Off again to Washington for another exciting, humid, bittersweet experience. Last year’s trip was the best, and I doubt I’ll top it. Then again, my wife got her purse stolen and her conference hotel had bedbugs, so I’m sure she wishes I top her last trip in all possible respects. I am now officially concerned about bedbugs, and angry there’s even such a thing. All I want are sheets that have been soaked in poison. IS THAT TOO MUCH TO ASK

Waiting to board right now. The TSA line was hideous - Wednesday 10:30 AM, a line snaking for miles, and two lanes open. They built this huge facility with ten lanes, and two are open. One TSA guy said they were short-staffed, and yes, that certainly seems to be the case, but why? Another manager said this was the shift-change time, and that was why they had to close down a lane. Oh, got it; I used to work in restaurants, and we would shut down the kitchen whenever there was a shift change, and the waitresses went out back for a smoke. Sometimes when there was a shift change we went out to the tables and took people's food away.

I like flying, but the TSA experience is horrid - unless you’re pre, I know, I know, but I don’t fly enough to make it worth it. Or so I think. I get it half the time anyway. Roll of the dice, and I figured this would be okay.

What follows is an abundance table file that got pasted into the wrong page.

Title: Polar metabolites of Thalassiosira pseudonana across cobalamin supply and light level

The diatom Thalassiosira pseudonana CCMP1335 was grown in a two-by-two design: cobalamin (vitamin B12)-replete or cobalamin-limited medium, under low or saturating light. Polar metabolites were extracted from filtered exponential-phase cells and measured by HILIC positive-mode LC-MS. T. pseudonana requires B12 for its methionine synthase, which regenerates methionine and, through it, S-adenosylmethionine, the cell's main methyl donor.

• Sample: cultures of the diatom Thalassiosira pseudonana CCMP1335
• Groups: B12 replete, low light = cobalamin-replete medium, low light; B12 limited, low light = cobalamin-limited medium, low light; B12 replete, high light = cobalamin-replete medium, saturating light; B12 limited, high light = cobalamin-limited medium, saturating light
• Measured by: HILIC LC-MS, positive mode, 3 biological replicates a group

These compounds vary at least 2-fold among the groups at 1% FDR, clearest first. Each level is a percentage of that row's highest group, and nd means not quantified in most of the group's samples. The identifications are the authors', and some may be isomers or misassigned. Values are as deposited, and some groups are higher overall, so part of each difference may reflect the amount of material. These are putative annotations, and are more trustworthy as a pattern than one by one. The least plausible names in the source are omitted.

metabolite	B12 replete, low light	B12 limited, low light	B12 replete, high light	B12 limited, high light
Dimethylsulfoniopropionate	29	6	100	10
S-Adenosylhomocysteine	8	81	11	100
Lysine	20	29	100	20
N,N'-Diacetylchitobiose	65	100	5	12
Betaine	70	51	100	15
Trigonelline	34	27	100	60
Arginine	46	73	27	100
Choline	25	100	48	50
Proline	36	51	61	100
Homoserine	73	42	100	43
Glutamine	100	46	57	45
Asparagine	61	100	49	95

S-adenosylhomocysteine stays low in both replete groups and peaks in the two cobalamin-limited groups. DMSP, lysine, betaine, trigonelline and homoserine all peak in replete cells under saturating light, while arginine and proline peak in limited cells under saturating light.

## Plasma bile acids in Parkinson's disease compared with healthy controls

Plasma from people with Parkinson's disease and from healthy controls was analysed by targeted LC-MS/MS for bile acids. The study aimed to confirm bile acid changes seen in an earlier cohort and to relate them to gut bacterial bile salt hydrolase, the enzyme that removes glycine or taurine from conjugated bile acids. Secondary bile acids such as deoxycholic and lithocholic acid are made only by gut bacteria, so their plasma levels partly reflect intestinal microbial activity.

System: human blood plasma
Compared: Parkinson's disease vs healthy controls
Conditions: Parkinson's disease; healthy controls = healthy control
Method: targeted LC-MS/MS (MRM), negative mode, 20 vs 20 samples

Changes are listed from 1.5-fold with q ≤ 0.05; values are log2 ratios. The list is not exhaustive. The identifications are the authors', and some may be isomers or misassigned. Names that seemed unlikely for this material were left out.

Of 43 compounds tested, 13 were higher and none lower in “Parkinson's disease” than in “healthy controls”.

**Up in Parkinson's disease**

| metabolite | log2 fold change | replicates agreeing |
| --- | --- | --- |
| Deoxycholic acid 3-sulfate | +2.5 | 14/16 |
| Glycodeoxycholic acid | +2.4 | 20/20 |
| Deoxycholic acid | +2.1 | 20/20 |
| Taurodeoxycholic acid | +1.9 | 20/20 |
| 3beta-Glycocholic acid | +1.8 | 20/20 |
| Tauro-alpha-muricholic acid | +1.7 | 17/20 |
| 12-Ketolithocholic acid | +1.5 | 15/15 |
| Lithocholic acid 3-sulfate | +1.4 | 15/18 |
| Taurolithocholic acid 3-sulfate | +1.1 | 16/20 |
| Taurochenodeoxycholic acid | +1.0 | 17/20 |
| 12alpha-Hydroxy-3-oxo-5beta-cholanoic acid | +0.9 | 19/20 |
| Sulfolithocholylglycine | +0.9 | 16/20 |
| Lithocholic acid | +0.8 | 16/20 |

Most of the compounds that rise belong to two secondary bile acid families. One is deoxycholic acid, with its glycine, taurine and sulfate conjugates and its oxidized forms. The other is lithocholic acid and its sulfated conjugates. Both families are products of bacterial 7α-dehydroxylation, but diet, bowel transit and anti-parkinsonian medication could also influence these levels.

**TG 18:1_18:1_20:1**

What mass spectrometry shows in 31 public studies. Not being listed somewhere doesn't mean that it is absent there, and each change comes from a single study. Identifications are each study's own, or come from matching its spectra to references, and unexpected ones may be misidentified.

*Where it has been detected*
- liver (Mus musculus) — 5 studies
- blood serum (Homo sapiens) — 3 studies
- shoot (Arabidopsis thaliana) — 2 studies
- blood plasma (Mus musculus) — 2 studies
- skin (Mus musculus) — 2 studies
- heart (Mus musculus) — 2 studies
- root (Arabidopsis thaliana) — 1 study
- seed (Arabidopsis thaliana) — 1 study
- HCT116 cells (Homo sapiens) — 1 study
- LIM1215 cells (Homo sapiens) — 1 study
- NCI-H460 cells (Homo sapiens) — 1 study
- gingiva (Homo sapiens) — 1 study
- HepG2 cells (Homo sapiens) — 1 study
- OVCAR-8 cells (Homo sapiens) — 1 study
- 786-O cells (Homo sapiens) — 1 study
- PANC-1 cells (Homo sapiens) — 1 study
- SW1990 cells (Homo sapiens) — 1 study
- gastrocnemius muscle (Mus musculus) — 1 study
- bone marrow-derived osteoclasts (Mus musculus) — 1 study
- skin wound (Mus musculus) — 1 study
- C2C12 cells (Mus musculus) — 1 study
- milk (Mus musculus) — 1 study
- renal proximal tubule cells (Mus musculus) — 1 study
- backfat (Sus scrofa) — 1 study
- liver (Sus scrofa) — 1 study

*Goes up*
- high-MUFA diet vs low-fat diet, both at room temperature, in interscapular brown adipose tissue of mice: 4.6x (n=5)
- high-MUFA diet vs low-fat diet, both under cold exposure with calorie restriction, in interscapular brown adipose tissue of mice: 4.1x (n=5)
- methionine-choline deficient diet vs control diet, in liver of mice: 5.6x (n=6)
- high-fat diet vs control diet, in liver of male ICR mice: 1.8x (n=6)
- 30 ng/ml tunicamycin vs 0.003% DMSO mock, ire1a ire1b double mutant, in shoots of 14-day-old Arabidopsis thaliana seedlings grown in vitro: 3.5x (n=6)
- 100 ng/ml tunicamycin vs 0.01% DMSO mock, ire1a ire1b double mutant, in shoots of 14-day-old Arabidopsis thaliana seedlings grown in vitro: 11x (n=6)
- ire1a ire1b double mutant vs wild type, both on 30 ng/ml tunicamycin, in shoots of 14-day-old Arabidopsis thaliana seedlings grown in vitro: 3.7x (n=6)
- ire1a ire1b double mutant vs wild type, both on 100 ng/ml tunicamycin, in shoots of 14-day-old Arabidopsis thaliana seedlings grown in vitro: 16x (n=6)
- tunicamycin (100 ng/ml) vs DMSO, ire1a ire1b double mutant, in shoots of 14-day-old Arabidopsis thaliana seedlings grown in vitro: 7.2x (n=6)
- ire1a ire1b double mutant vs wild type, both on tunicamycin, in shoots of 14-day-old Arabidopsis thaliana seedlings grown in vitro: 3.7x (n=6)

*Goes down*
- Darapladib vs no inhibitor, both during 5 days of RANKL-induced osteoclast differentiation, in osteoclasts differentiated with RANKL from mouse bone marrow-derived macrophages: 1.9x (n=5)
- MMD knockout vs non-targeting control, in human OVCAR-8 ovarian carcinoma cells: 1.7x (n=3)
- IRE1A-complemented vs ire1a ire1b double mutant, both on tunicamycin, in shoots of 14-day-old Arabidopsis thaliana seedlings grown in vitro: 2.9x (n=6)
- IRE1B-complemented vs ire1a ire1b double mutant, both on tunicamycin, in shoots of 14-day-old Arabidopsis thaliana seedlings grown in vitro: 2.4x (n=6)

Narrator: it was not okay, and also, what am I narrating again? A documentary? Doesn’t seem to have any plot.

Anyway, here's the fun part: on the way to the airport I got a Twitter mention that said someone was looking forward to hearing me on the radio on 830 AM WCCO at 11:10, and oh crap I had no idea. I'd missed that text. Or email. Or phone call. I ended up doing the interview in the TSA line, to the amusement I'm sure of everyone.

They're calling my flight, so later. Actually, they're not, I'm early, but in the interests of making these seem like it has narrative momentum, I'll say that.


It was a lovely flight. First class! Never done that before. But the upgrade was cheap, and I thought: it’s a vacation, no? Splurge. So, a report.

Seat: soft andspacious. Meal: oh SO THAT’S what they’re keeping from us when we’re in steerage. Actual cutlery, glass dishes and cups, delicious food. Perks: we got hot towels scented with lemon. Also, the coffee came in proper cups. It was nice.

Landed, considered an Uber, but that would mean a double-sawbuck, and sitting in traffic. The Metro! Hurrah for the Metro! Right? Depends. The DC Metro is a conflicted subject, since it’s handy and people depend upon it, and it’s not as bad as New York’s hot, broken-down subway with its pervasive air of hate and electrified urine. But the concrete coffered roofs and burnt-orange octagonal tile and exposed materials have aged poorly, and you feel like you’re in a 70s sci-fi movie. I mean. These lamps.

It seems the windows of the train automatically give you a vintage gilter.